…emphasizes togetherness regardless
Benjamin Babine, Abuja
The Nigeria Labour Congress (NLC) has congratulated Nigerian workers, the Nigerian people on the occasion of the country’s 60th Independence Anniversary while drumming the need for honest reflection on the challenges the country is facing.
In a statement signed by the President of the NLC, Comrade Ayuba Wabba, NLC said that at 60 years it is said that political leaders still send their children abroad when the education system is in shambles. The union also blasted politicians who fly abroad for medical attention when the health system is in the country is failing.
The statement read in part: “The role of Organized Labour in defying the British imperial rule especially through the June 22, 1945 General Strike and Labour’s demand for the respect of the rights of Nigerian workers and people to decent work, just wages and actualization of self-government was a defining moment in Nigeria’s history. Organized Labour has continued to play the role of a vanguard pan Nigerian institution standing as a check to neo-liberal and anti-people policies of successive governments.
“Sixty years in the life of a working person is usually the age of retirement from active service. One of the major demands on retirement age is reflective introspection and honest appraisals of one’s life – the highs, the lows, the goals, the misses, the successes, and the failures. If one is able to dispassionately and truthfully examine one’s life, there should be lessons learnt that would inform behavioral adjustments for the rest of one’s life and as a lesson for younger persons and future generations. This is the point where Nigeria is at sixty. There is no more evading of critical national questions. Now, is the time to face them squarely.
“Nigeria is doubtlessly a country amazingly blessed and richly endowed by God. There is virtually no mineral resource that is lacking in Nigeria even if it occurs in trace quantities. Beyond the mineral and natural resources that abound in the country is the great diversity of human resource that populate Nigeria. Nigeria is made up of 250 ethnic groups. Within these ethnic groups are 371 tribal groups and among these tribal groups more than 500 languages and dialects are spoken.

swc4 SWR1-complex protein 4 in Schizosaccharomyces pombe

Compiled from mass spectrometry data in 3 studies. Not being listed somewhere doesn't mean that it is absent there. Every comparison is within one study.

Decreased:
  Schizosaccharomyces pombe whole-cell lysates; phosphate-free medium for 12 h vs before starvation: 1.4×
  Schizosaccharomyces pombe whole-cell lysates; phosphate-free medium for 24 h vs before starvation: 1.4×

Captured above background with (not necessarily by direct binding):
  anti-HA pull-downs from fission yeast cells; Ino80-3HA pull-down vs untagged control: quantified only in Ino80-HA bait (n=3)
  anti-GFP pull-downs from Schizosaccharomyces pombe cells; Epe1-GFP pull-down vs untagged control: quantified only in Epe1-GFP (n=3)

“Nigeria is one of the few countries in the world that has such a rich diversity of ethnic groups per square kilometer. This is the very reason Nigeria has been described as an extremely ethnically diverse multinational state. As the most populous black country on the planet, Nigeria’s true wealth lies in her people and not in silver and gold. We believe that it is the celebration of the rich diversity of the Nigerian people that informed the theme of this year’s Independence Anniversary – Together. Being together after sixty years of independence despite being through very tumultuous moments in our national life including experiencing a very bloody civil war is certainly something to celebrate. But being ‘together’ must have a stronger value than mere physical co-existence and enforced tolerance of ourselves.
“At sixty years, we must confer a bigger value to our being together. Our togetherness amounts to nothing if we are not tapping from the wealth of knowledge, experience and cultural diversity of the Nigerian people. Our being together amounts to nothing if the rich intellectual resource of our people is not applied to solving key developmental issues. Our togetherness might as well be a liability if we fail to use the political process to achieve national consensus on the Nigeria of our dream, how to construct our dream country and recruitment of an enabling leadership that can midwife our collective developmental aspirations.
“It is a spite on our togetherness, a big disservice to our natural endowments and a huge slap on the resourcefulness of our people if after sixty years Nigeria is still importing toothpick, pencils, and needles from abroad. We make a huge mockery of the biggest assemblage of black people on the planet if at sixty years we are unable to refine our own crude oil. Indeed, Nigeria is the only OPEC country suffering from this self-inflicted malaise. It is unimaginable that with the abundance of water sources, vast windy terrains, coal and large deposits of natural gas, Nigeria struggles to generate and distribute up to 5000 megawatts of electricity, a sum insufficient to power some airports abroad.
“It is sad that at sixty years, our political leaders still prefer to send their children to schools abroad and treat themselves in foreign hospitals since our public schools and hospitals have been so terribly mismanaged. Truly, the message Nigerians especially workers get when our political leaders say that we are together is that we are together to the extent of baking the national cake. When it comes to eating from the cake, Nigerian workers and people are shut out in the cold and rain while those who had forced their way to positions of political leadership corner the collective wealth for themselves and their families alone.”